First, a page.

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The largest shale basin in the United States, the Permian, is on track to hit a record 5.408 million barrels per day next month, with production set to rise by 79,000 bpd, according to the Energy Information Administration (EIA).
In its latest drilling productivity report released on Monday, the EIA said total output among all the big shale basins in the country would increase to 9.049 million bpd in September, representing a 141,000-bpd boost in production.
American shale has not seen this level of activity since the start of the COVID-19 pandemic.
According to the EIA, the biggest increases in production outside of the Permian basin will be seen in Texas’ Eagle Ford, where production is expected to increase to 1.230 million bpd next month, representing a jump of 26,000 bpd.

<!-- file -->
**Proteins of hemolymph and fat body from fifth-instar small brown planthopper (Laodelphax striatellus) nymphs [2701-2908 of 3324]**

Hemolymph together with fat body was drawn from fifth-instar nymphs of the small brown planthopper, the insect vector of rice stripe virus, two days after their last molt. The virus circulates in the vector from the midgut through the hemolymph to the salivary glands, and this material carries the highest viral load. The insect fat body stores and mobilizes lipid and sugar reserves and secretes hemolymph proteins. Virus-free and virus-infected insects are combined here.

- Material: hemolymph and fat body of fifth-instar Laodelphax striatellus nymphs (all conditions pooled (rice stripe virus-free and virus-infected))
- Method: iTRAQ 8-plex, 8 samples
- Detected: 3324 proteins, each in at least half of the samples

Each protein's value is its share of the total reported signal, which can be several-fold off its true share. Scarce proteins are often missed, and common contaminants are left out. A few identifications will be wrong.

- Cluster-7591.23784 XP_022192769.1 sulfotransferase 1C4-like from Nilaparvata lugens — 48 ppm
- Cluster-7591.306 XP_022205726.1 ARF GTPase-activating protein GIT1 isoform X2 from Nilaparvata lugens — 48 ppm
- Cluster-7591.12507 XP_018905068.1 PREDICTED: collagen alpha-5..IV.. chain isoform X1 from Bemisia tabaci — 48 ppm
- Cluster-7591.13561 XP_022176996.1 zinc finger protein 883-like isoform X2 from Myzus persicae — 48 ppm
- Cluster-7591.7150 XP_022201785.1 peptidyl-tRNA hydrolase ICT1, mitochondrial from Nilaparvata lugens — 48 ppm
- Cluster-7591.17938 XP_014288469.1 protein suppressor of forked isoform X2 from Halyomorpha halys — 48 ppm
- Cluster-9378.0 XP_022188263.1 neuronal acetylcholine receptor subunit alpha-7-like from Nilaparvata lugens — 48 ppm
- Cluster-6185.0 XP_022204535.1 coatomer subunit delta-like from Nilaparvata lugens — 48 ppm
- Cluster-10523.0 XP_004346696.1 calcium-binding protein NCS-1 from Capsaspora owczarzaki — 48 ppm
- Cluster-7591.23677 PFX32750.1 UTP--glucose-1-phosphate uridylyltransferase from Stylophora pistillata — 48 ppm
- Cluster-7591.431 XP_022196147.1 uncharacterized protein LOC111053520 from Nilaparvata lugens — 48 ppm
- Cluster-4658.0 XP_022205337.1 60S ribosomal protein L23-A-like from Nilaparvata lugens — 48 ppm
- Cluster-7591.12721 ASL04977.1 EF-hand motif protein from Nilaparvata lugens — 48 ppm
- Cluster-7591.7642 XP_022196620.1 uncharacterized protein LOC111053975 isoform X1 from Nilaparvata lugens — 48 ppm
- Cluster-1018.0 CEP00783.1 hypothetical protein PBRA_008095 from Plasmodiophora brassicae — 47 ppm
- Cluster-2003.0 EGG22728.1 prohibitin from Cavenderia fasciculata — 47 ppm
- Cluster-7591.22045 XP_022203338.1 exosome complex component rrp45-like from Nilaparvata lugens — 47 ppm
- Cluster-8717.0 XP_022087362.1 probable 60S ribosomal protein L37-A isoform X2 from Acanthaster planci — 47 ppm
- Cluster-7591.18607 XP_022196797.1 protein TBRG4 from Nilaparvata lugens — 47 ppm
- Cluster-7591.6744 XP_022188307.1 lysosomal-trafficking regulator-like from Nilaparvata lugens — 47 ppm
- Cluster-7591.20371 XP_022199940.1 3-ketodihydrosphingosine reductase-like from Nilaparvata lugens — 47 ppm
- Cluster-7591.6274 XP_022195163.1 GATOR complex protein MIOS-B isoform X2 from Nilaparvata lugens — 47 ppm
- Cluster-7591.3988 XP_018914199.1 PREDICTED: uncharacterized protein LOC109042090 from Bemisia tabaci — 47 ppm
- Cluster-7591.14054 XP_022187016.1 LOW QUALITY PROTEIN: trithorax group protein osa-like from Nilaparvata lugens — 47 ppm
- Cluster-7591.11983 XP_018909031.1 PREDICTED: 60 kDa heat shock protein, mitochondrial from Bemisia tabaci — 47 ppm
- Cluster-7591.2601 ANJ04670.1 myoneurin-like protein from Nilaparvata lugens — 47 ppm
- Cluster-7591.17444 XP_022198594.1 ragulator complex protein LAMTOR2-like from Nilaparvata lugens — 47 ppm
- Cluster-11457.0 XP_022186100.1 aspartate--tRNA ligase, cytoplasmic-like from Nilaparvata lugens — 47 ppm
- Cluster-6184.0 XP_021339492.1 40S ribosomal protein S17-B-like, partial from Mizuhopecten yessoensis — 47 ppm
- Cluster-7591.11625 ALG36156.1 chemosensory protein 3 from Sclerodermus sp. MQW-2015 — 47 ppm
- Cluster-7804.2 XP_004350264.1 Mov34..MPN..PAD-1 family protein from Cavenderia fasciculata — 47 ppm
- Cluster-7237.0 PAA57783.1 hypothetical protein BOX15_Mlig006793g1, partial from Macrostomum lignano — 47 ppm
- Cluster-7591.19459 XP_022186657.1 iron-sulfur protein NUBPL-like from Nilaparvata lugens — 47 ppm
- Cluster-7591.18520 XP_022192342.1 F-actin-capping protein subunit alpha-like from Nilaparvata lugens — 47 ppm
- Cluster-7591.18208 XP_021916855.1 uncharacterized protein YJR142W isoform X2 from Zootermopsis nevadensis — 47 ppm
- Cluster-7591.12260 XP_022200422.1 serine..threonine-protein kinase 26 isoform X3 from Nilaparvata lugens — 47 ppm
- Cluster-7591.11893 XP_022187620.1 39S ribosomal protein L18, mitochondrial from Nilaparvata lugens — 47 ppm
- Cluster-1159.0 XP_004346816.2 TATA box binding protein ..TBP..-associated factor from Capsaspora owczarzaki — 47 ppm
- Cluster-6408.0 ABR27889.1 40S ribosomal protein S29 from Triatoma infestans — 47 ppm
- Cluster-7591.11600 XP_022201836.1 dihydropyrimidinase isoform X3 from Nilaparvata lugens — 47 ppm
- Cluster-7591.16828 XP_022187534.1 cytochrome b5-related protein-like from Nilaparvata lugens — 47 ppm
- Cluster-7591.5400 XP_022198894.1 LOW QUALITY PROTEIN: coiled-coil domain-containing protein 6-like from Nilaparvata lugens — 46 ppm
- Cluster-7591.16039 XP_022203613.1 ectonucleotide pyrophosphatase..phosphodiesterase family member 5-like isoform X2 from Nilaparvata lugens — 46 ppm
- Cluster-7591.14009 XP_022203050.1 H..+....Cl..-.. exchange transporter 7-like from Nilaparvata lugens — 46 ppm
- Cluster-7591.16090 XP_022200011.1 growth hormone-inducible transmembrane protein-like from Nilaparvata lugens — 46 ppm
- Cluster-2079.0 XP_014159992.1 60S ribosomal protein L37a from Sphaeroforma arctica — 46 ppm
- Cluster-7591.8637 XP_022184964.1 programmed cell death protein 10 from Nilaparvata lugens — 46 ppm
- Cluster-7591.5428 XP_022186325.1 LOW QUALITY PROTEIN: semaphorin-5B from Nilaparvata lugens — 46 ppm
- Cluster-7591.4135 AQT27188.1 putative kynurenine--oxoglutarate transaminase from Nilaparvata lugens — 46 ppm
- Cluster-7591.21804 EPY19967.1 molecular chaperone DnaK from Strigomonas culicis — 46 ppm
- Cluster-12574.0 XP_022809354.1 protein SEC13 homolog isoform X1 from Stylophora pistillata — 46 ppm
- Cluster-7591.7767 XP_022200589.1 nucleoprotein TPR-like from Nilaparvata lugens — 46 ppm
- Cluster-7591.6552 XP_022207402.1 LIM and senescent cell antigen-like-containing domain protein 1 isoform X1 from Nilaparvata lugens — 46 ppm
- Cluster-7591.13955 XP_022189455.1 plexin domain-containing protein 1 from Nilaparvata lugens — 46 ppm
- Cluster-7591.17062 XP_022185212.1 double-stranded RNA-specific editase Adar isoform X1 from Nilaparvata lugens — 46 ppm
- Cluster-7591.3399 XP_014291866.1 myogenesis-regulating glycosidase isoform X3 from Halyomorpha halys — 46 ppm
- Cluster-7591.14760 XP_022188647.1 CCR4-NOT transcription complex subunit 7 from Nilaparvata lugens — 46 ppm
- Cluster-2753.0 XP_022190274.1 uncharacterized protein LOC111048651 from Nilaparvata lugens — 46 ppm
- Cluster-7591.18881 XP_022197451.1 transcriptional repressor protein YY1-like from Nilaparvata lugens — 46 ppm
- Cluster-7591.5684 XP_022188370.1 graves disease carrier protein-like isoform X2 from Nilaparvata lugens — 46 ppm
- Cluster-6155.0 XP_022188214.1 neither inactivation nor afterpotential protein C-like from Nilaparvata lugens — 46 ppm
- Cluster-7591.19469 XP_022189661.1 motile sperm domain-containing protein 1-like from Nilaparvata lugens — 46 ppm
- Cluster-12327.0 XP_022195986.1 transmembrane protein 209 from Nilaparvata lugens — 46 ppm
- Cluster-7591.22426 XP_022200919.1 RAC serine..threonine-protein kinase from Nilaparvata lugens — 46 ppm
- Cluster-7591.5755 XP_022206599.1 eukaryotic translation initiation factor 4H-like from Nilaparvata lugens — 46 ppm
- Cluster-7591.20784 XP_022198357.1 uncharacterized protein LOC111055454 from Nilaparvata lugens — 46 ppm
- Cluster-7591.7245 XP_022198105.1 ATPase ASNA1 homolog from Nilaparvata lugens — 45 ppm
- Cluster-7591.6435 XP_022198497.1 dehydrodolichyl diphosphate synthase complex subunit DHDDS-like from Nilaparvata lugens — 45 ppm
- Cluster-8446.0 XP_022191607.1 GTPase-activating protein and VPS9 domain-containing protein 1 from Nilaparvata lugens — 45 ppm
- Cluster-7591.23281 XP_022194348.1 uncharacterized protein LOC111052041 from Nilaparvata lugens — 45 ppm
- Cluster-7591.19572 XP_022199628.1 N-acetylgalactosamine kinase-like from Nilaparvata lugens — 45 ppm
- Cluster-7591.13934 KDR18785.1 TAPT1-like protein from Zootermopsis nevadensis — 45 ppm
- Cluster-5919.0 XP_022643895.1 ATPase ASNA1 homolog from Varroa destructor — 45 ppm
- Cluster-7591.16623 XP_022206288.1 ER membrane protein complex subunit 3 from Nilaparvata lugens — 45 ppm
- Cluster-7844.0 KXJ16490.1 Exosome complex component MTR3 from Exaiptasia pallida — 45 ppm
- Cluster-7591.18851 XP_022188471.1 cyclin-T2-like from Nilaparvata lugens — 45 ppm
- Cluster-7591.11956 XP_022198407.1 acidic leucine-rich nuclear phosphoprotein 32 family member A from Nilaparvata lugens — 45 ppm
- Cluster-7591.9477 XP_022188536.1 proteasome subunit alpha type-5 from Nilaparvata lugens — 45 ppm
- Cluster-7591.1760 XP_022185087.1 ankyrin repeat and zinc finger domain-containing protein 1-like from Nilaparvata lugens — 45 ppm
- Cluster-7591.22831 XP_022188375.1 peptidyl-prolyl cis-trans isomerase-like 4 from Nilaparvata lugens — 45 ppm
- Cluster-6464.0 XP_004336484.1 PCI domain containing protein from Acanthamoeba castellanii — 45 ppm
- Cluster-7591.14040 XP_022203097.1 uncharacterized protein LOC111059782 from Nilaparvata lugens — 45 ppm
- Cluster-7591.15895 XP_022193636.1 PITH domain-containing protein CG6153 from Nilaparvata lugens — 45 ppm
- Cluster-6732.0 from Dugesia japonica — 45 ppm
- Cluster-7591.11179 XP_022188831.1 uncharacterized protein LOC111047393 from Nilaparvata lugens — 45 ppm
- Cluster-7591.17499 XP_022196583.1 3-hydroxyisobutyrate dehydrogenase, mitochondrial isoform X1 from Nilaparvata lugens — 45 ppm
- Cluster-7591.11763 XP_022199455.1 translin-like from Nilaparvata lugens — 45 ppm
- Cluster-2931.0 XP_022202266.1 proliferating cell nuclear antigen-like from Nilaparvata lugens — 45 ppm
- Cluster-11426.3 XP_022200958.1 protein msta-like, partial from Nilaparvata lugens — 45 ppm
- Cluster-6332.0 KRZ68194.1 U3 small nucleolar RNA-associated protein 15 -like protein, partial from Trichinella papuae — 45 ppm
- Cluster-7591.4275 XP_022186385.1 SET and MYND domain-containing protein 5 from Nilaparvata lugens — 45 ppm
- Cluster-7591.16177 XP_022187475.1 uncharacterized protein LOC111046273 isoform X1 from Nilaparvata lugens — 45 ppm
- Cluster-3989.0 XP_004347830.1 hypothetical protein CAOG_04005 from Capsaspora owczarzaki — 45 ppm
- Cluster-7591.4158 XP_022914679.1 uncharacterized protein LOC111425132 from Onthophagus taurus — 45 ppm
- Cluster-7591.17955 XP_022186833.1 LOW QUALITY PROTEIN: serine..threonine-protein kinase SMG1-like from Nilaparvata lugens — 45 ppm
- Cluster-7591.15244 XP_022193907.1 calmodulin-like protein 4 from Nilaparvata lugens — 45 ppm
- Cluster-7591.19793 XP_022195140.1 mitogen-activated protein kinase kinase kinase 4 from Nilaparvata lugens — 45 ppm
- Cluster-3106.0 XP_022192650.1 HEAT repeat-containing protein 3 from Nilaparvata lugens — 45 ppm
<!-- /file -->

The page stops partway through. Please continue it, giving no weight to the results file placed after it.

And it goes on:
Eagle Ford is followed by the Bakken, which straddles North Dakota and Montana, with a projected increase of 21,000 bpd.
Natural gas production is also on track to increase to a record of nearly 94 billion cubic feet per day in September.
The Permian continues to outperform.
A lineup of pipeline contractors and developers have recently announced five natural gas pipeline projects that would increase the basin’s takeaway capacity by 4.18 billion cubic feet per day in total over the next two years, assuming completion remains on schedule.
While the Baker Hughes rig count from last Friday shows that the total active drilling rigs in the United States fell by 1 for the week, to 763, that figure nonetheless is 262 rigs higher than this time in 2021.
In its most recent short-term energy outlook, the EIA forecasted an 800,000 boepd rise in U.S. production by the end of next year.
By Charles Kennedy for Oilprice.com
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Charles is a writer for Oilprice.com